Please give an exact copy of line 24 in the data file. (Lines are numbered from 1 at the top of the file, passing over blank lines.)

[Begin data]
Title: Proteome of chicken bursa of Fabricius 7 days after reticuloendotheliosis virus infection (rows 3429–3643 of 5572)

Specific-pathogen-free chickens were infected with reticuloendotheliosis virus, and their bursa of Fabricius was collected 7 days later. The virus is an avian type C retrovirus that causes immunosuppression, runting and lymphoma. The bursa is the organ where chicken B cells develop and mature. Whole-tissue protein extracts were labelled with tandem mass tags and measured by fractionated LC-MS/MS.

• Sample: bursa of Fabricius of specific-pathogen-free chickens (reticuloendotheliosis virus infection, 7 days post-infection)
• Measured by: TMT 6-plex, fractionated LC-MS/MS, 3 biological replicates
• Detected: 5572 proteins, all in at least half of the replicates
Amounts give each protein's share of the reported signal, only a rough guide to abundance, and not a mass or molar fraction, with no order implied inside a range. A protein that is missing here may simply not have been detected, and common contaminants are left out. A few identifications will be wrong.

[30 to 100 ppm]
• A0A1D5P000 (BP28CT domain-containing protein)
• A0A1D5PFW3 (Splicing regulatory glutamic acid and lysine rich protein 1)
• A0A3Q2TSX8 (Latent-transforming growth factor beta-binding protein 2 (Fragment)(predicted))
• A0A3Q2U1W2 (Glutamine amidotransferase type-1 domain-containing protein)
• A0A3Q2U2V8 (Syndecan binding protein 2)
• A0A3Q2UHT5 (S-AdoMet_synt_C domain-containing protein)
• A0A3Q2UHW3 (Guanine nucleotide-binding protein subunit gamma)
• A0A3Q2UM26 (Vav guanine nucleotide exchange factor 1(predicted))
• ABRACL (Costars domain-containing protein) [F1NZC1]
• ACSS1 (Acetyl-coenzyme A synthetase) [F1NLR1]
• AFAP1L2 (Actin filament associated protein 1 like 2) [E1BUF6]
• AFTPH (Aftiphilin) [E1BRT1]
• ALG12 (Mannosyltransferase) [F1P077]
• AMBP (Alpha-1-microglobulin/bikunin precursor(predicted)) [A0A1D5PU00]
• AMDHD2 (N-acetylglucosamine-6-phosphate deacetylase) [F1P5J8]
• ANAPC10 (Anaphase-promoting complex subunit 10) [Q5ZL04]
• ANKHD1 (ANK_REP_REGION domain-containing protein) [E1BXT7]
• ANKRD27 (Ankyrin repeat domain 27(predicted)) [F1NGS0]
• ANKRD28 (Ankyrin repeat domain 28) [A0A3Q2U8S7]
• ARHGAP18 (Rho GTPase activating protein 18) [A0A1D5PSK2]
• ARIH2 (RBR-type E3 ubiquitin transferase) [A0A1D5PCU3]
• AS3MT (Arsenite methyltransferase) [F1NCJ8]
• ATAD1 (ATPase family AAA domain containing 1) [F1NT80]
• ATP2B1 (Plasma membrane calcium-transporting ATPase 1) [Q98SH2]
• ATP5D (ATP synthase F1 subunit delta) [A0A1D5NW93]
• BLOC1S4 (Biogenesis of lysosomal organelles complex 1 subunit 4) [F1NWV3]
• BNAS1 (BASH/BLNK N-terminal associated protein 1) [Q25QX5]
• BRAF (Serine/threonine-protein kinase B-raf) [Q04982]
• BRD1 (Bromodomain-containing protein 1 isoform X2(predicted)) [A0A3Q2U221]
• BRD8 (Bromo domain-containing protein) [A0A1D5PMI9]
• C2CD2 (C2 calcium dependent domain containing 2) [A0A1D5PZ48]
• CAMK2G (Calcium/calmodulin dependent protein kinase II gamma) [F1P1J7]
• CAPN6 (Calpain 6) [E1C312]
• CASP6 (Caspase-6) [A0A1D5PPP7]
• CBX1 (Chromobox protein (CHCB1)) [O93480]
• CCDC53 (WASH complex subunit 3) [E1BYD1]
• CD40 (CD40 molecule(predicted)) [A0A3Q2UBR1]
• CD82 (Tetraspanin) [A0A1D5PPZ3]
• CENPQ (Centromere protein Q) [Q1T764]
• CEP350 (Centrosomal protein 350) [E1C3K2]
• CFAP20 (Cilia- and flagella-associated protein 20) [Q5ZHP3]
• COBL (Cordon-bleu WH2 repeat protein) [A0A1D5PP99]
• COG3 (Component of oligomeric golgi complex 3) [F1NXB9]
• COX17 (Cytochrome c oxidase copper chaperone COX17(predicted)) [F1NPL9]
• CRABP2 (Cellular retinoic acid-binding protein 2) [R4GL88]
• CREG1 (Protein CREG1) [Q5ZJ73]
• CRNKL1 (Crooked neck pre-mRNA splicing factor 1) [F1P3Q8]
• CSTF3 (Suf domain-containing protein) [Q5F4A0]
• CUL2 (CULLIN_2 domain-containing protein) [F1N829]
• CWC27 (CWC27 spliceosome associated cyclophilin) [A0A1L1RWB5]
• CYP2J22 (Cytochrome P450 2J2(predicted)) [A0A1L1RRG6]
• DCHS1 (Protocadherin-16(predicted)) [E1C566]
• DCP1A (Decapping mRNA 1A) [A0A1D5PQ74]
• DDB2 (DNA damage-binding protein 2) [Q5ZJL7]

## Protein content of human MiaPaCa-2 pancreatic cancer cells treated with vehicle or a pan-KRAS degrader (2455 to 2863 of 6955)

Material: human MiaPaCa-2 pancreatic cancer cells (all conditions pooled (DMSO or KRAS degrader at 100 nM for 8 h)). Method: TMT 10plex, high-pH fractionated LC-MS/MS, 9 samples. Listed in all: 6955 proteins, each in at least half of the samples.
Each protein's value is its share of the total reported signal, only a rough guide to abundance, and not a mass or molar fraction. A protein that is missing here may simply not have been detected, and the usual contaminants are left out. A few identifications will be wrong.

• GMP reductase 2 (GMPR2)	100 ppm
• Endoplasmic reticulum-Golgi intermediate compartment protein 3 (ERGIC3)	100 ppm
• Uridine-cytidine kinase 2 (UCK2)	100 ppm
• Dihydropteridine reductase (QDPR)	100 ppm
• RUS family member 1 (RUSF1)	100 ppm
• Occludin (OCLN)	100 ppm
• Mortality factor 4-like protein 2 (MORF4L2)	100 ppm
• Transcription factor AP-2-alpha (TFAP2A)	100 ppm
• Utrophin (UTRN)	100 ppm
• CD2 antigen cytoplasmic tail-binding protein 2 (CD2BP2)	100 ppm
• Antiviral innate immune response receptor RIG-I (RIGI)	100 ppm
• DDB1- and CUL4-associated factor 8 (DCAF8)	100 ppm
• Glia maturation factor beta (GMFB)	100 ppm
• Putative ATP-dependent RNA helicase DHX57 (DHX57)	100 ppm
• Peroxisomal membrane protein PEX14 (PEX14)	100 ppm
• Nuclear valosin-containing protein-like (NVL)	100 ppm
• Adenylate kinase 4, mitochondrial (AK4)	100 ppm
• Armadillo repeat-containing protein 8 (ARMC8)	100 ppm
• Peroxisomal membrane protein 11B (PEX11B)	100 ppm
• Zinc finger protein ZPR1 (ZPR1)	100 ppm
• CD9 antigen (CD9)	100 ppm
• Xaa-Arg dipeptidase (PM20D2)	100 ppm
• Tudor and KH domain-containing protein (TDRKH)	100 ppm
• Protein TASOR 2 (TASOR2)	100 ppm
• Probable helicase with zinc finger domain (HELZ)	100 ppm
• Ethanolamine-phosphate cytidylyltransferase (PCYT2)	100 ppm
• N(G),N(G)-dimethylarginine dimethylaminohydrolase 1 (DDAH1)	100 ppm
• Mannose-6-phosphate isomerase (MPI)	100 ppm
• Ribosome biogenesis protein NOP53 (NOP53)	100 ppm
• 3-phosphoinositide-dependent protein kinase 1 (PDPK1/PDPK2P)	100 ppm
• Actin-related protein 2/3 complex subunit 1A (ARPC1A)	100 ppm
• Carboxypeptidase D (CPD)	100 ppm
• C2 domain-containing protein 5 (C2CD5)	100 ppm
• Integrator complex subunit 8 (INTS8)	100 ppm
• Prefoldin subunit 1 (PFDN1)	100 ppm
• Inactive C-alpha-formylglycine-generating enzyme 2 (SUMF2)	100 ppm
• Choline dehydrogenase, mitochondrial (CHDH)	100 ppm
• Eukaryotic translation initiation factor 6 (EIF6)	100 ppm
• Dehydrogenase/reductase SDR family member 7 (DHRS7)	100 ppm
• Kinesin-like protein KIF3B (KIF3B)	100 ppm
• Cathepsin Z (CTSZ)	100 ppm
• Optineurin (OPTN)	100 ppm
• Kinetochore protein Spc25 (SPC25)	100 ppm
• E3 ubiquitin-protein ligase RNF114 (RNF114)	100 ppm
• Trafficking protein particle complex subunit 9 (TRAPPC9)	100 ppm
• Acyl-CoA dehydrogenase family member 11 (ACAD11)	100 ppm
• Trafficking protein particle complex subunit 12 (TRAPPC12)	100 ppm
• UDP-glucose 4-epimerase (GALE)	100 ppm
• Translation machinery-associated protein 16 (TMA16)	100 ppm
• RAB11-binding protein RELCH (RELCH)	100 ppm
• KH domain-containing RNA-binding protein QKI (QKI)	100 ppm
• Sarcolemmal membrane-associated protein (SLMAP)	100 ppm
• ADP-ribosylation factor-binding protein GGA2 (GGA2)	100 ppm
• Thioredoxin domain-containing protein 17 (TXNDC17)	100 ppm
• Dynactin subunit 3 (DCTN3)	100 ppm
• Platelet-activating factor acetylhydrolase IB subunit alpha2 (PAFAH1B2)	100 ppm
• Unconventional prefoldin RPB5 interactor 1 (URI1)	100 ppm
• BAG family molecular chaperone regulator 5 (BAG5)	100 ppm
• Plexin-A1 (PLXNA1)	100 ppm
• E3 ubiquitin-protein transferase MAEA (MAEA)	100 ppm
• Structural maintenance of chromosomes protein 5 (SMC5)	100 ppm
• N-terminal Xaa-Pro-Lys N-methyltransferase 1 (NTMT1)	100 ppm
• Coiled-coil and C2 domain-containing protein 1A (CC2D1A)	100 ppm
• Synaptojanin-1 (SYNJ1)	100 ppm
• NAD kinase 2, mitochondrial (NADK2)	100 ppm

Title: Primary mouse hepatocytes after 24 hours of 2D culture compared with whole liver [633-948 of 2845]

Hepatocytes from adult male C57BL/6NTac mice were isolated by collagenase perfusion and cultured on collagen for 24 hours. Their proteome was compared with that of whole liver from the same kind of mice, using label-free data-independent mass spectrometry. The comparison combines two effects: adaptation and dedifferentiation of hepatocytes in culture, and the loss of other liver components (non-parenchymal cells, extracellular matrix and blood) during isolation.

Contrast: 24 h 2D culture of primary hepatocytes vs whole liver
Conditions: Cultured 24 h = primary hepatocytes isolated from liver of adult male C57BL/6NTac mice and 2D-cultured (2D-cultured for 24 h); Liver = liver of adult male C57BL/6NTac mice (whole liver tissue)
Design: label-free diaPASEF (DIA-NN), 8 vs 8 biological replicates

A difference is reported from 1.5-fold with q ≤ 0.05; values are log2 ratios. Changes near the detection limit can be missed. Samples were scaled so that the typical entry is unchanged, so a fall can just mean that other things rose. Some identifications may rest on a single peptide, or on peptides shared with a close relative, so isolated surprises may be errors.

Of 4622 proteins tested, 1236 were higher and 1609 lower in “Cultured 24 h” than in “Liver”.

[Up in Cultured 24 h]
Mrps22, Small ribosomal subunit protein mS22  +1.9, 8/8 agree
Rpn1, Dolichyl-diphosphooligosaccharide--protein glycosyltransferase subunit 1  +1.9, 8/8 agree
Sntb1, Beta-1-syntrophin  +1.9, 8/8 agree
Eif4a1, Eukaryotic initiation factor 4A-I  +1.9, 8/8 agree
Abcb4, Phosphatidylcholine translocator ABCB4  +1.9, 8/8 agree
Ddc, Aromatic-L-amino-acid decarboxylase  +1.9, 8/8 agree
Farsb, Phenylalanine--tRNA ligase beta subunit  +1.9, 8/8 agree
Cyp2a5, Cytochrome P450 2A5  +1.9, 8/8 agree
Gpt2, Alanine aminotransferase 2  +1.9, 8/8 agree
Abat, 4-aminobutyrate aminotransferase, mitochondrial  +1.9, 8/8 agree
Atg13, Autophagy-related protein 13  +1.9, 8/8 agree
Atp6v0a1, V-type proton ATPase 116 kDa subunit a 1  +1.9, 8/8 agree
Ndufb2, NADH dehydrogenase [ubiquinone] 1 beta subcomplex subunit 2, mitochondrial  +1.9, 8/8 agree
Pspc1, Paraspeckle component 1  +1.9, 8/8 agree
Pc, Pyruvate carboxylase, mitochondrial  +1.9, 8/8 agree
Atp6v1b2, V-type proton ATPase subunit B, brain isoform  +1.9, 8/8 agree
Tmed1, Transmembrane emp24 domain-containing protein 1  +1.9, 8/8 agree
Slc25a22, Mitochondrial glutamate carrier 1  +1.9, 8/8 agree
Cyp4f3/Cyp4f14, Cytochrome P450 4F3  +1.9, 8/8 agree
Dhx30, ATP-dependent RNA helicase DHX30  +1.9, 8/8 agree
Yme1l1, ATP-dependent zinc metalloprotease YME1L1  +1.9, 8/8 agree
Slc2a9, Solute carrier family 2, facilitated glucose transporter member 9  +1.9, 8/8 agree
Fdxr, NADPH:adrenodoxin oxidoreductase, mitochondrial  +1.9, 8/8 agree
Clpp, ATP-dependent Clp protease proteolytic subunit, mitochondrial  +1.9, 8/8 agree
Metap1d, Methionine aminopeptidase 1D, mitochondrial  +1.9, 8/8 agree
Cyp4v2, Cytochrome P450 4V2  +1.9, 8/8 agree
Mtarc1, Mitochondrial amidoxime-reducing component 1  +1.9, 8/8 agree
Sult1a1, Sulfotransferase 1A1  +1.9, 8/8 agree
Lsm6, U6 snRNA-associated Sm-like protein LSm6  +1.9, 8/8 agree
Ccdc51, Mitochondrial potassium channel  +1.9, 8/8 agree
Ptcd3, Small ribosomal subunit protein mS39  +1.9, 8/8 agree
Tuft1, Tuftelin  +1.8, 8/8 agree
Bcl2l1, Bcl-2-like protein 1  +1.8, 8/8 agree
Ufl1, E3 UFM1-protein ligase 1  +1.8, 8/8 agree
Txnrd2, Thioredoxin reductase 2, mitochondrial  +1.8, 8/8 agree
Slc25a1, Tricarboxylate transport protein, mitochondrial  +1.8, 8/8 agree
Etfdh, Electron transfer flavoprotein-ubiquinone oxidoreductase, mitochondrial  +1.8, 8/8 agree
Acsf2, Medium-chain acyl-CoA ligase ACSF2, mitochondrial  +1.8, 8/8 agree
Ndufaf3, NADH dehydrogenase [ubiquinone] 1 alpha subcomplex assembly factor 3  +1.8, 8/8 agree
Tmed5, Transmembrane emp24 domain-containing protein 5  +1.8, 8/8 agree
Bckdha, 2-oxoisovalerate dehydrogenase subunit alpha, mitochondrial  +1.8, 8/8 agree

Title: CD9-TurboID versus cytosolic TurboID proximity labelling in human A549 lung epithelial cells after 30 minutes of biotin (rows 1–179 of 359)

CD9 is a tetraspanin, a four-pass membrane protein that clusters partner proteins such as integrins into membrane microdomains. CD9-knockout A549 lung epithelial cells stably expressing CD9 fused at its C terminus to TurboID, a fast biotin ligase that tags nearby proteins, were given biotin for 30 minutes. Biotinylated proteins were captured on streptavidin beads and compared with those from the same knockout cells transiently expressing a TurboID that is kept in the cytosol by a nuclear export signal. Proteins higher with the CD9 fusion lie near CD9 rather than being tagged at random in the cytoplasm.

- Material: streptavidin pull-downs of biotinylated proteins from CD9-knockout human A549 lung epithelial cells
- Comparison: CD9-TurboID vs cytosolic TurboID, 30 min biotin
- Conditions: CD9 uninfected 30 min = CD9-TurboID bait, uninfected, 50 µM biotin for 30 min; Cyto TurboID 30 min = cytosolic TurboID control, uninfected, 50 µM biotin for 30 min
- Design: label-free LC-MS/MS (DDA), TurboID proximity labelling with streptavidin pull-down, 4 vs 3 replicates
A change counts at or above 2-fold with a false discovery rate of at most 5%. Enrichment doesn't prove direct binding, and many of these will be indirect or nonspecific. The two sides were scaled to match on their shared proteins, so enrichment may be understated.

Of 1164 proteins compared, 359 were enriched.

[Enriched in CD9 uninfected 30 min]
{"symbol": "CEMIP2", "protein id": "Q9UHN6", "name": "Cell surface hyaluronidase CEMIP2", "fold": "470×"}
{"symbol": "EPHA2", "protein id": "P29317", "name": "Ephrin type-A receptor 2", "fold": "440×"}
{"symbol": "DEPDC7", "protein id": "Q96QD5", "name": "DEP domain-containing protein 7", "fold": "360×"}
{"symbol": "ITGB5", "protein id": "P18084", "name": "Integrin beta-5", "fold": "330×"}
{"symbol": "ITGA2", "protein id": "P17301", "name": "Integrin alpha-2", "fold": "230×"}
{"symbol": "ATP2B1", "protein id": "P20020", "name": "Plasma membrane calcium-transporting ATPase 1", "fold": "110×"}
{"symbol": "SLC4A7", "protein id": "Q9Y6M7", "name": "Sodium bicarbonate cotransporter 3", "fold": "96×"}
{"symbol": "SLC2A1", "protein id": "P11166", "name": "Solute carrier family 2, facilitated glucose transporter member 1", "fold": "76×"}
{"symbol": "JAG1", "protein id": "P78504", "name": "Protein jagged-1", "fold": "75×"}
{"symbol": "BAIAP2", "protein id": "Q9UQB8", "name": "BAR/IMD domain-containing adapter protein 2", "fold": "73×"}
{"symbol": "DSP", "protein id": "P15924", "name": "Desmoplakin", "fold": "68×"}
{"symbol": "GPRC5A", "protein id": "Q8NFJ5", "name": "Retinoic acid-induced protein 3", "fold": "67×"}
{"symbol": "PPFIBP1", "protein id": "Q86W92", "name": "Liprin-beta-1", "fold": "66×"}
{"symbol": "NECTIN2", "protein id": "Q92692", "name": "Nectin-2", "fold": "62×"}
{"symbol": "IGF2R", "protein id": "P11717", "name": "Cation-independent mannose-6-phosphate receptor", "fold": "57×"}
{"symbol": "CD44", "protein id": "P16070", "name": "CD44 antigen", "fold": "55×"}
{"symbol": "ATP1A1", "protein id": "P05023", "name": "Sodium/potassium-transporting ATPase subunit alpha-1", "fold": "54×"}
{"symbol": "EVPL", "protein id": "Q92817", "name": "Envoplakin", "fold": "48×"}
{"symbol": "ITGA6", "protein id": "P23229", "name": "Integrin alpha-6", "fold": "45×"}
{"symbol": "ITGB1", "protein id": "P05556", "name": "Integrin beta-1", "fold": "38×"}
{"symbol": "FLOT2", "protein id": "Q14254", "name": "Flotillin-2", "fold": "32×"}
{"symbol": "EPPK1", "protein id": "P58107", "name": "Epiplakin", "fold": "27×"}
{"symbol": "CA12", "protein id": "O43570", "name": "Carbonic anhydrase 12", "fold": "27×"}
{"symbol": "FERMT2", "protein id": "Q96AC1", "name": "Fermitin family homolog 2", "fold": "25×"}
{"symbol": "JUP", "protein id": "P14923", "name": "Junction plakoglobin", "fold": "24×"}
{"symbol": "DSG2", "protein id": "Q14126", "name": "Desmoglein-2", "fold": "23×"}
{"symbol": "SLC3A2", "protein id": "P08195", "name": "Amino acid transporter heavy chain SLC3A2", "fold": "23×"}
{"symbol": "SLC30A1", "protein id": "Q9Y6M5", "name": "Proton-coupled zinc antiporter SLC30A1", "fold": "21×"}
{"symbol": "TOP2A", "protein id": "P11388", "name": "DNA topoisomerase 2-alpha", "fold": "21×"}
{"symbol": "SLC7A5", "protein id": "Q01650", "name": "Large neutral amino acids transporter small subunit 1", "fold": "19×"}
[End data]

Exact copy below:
• ANKHD1 (ANK_REP_REGION domain-containing protein) [E1BXT7]